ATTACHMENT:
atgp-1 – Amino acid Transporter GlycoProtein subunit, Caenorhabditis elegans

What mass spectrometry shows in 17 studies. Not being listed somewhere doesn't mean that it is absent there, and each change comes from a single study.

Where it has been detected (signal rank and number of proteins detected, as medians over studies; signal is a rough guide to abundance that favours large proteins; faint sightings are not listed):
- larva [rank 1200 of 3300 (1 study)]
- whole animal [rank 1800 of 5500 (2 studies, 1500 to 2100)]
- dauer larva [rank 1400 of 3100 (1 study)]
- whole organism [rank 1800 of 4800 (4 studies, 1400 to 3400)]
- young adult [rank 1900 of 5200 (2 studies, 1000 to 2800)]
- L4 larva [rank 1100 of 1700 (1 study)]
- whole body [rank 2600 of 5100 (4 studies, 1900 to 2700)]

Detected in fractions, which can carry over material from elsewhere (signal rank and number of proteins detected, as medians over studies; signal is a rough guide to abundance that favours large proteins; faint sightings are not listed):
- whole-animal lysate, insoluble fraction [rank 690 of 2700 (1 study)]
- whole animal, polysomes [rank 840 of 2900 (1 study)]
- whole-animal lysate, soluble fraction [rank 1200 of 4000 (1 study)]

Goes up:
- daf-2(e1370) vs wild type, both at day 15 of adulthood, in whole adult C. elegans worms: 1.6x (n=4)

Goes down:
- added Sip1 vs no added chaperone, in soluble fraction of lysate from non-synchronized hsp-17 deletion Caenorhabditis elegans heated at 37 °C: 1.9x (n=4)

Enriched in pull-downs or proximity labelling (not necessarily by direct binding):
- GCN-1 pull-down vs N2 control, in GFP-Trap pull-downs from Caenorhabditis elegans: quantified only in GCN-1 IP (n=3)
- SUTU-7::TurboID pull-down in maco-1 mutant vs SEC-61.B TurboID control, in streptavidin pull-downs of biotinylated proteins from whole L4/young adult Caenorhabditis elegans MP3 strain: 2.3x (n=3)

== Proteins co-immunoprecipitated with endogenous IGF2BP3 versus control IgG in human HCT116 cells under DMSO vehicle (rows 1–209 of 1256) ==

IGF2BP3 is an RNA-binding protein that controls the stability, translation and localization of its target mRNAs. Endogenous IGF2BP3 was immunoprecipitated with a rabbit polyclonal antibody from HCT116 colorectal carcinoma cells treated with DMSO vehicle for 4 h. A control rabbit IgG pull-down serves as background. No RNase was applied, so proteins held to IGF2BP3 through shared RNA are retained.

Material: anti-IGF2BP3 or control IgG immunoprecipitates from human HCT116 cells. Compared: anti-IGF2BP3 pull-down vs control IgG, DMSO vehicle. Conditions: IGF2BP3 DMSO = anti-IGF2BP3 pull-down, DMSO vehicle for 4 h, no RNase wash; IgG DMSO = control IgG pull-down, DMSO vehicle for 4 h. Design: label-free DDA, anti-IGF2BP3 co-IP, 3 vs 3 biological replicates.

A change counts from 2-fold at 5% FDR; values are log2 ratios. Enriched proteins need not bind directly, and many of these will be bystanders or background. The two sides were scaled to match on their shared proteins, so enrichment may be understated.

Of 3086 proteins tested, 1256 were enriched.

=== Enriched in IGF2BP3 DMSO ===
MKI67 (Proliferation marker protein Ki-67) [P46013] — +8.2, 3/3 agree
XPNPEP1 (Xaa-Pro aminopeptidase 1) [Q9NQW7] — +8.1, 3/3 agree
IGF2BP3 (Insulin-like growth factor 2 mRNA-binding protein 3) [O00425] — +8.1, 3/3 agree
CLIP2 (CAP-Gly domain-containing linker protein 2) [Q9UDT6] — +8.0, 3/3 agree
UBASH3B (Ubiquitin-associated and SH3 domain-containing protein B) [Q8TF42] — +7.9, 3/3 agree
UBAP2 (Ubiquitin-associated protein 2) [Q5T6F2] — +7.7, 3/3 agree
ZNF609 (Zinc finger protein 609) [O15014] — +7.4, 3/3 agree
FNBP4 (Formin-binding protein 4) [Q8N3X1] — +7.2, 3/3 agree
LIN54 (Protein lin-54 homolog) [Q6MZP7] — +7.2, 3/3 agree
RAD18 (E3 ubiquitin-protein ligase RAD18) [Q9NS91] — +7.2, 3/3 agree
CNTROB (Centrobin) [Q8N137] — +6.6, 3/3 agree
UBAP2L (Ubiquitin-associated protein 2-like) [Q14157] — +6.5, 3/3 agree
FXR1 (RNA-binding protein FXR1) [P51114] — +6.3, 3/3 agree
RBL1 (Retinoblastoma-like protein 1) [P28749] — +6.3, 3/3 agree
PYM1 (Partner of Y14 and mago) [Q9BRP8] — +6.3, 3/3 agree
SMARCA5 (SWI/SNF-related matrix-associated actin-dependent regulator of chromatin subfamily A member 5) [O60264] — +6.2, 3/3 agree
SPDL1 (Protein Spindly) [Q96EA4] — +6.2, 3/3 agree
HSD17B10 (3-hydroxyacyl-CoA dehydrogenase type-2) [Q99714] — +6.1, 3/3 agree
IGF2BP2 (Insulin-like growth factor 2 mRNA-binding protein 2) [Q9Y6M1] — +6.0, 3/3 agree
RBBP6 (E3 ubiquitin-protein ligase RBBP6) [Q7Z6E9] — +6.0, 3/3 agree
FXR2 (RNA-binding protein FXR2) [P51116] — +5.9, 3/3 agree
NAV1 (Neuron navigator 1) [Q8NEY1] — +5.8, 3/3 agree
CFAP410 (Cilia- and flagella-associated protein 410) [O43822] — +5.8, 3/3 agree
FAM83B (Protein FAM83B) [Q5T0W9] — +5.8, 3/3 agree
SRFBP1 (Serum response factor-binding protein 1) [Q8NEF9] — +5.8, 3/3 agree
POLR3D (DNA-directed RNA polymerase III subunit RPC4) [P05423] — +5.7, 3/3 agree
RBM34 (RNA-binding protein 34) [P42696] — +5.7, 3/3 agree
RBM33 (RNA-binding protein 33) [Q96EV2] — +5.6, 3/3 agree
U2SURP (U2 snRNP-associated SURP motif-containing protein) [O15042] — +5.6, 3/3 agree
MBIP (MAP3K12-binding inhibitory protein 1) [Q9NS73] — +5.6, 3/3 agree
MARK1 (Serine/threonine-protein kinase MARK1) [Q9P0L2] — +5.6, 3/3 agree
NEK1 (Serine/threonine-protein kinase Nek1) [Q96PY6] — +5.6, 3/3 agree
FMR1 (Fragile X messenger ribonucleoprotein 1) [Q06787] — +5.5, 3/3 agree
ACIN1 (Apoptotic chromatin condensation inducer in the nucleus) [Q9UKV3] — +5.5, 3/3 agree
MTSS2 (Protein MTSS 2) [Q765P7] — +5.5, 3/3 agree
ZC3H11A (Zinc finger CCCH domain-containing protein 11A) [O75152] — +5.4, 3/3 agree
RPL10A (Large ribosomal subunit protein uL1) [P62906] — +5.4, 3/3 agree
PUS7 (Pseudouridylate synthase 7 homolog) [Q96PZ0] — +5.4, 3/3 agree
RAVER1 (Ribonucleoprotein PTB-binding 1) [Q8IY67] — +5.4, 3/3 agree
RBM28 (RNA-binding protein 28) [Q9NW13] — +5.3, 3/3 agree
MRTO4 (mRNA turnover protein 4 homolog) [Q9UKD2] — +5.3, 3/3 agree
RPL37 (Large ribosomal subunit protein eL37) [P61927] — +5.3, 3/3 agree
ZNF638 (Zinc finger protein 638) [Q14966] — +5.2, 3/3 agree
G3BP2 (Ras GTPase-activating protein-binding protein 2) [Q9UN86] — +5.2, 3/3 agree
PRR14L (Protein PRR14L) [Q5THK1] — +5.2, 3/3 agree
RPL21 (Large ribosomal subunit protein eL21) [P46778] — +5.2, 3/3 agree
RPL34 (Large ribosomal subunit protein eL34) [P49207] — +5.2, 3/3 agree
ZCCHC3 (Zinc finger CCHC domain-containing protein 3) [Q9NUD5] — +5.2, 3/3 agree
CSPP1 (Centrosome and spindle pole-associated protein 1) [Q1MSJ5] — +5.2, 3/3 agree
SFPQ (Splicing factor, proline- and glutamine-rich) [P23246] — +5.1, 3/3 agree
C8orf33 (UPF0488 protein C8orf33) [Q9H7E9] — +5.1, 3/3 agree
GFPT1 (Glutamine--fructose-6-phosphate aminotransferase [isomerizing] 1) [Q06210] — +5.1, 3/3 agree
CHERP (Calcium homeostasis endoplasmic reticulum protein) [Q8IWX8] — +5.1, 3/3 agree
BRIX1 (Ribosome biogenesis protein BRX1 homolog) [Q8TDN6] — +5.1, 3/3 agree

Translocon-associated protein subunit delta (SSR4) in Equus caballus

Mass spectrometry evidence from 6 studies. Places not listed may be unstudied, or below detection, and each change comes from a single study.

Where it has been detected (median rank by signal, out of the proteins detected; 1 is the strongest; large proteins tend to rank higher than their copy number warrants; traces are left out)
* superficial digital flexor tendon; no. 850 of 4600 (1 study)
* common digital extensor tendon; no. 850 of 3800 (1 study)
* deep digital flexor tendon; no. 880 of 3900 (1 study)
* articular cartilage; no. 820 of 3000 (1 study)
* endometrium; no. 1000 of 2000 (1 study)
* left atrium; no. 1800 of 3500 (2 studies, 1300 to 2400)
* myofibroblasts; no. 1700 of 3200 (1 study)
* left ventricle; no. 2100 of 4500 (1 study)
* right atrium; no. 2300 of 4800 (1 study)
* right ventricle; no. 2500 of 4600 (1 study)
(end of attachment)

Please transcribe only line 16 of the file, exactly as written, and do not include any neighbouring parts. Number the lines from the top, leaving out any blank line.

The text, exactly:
- daf-2(e1370) vs wild type, both at day 15 of adulthood, in whole adult C. elegans worms: 1.6x (n=4)